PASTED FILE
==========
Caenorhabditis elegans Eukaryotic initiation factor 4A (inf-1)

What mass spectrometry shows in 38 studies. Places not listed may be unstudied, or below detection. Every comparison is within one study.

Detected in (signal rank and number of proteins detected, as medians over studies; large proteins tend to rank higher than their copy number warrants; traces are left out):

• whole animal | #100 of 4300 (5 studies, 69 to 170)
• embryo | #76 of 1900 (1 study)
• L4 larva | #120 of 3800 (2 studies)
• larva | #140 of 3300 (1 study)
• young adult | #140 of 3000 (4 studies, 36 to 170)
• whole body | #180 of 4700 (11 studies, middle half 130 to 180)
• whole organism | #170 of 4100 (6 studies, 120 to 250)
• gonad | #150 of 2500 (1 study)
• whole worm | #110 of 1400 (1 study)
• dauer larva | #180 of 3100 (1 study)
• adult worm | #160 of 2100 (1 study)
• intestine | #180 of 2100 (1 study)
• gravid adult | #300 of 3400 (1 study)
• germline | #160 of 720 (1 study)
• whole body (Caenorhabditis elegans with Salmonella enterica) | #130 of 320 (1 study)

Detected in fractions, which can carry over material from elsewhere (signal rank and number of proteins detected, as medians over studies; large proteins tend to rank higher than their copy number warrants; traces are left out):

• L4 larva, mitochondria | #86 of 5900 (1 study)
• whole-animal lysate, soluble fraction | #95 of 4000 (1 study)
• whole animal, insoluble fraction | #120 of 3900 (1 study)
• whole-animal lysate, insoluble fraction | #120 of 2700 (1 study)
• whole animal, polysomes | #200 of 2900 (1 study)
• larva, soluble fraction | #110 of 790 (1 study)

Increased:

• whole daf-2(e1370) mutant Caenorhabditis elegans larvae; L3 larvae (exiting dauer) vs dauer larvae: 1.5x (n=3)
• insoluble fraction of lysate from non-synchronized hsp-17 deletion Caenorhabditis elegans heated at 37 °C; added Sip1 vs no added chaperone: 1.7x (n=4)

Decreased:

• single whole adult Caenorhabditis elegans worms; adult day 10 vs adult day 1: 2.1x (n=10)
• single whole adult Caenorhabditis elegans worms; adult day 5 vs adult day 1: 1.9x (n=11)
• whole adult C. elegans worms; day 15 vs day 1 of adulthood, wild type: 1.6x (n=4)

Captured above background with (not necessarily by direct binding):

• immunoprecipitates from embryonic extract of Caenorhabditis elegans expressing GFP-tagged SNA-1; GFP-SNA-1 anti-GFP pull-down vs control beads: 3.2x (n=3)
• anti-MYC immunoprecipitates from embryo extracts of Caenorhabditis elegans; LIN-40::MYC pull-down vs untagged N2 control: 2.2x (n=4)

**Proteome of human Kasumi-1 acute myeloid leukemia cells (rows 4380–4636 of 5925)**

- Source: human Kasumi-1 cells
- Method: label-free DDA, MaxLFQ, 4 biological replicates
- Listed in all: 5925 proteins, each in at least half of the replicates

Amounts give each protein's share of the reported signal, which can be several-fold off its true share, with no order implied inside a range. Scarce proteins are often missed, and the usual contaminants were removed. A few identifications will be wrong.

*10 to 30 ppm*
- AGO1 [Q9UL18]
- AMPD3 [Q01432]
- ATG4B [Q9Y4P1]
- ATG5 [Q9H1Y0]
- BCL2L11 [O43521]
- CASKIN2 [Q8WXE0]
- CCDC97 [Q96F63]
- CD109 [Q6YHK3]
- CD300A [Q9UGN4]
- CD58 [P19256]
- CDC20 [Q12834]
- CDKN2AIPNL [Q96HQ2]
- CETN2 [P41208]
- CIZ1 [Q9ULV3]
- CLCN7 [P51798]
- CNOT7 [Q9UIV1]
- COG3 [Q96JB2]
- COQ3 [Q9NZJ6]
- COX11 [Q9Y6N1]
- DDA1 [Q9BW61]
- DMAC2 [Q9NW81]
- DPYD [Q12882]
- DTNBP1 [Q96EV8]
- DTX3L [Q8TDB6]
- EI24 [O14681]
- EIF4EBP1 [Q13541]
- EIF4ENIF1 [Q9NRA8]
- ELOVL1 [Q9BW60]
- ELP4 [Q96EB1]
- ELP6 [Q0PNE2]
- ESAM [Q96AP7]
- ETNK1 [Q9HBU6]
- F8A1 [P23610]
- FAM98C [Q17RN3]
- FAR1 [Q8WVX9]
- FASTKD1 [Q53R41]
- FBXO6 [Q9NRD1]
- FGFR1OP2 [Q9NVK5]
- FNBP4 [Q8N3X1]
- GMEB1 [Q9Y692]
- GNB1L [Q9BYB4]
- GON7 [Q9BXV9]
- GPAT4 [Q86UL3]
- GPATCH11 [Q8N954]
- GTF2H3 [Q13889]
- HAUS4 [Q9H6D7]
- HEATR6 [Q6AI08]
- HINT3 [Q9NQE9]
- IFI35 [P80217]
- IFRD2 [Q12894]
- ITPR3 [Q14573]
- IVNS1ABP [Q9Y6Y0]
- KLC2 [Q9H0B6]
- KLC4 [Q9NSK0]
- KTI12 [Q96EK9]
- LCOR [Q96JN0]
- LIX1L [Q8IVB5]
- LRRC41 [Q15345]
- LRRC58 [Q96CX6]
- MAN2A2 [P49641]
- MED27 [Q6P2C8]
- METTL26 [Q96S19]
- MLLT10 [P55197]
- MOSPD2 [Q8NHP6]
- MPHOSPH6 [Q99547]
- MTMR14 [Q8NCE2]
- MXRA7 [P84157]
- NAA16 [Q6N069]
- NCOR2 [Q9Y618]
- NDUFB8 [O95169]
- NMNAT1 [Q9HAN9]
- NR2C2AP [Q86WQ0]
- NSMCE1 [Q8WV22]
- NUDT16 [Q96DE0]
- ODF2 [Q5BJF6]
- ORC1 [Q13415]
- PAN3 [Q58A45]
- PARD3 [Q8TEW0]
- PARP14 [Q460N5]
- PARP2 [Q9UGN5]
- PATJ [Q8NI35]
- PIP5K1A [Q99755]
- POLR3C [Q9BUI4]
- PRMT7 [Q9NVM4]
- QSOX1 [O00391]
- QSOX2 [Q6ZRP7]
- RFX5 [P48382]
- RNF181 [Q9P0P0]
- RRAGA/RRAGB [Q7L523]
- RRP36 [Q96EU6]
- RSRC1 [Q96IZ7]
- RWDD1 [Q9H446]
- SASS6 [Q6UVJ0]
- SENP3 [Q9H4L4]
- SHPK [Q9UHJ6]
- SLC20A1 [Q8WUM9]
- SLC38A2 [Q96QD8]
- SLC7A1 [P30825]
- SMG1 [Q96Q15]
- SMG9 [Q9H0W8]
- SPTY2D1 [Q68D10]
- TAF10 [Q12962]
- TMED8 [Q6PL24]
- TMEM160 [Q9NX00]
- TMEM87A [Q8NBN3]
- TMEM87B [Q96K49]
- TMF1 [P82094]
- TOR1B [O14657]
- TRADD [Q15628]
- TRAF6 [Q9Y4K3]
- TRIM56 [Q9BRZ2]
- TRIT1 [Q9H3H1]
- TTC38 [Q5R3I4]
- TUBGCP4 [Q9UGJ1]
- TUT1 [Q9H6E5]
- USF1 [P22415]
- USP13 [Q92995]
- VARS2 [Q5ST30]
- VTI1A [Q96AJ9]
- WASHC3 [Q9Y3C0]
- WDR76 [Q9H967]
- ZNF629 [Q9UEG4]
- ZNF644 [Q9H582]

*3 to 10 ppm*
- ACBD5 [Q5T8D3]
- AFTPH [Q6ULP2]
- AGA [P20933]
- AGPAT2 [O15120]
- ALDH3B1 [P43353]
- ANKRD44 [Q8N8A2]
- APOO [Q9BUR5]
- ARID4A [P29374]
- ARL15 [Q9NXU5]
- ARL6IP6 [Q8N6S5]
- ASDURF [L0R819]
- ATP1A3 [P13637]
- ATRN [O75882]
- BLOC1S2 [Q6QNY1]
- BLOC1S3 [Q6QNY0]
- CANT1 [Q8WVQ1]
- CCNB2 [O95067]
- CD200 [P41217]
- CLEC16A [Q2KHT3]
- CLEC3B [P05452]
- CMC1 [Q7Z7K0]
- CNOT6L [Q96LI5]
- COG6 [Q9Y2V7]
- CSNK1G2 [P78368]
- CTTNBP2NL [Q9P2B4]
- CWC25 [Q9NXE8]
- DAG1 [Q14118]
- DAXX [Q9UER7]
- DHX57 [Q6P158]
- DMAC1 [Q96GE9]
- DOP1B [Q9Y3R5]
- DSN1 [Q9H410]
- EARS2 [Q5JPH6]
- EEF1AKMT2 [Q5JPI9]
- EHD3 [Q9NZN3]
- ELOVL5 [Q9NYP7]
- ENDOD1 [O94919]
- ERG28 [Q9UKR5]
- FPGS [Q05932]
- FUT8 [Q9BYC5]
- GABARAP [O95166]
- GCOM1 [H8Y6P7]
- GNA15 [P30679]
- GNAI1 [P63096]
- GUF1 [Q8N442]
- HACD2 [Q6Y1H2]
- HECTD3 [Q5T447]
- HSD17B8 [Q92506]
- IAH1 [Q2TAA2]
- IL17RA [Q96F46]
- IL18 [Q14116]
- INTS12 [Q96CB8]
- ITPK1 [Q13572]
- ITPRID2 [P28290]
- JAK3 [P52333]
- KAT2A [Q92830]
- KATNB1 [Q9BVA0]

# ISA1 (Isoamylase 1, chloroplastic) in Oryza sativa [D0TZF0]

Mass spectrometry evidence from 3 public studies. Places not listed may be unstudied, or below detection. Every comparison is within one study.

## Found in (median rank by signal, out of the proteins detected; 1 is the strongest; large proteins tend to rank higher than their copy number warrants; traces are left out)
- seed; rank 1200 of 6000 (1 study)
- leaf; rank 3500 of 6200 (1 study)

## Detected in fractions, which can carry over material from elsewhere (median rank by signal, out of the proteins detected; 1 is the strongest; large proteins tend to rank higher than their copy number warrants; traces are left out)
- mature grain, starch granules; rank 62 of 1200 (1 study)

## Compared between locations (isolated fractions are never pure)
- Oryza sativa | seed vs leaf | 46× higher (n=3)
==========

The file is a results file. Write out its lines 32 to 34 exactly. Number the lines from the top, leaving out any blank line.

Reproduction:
• whole adult C. elegans worms; day 15 vs day 1 of adulthood, wild type: 1.6x (n=4)

Captured above background with (not necessarily by direct binding):

• immunoprecipitates from embryonic extract of Caenorhabditis elegans expressing GFP-tagged SNA-1; GFP-SNA-1 anti-GFP pull-down vs control beads: 3.2x (n=3)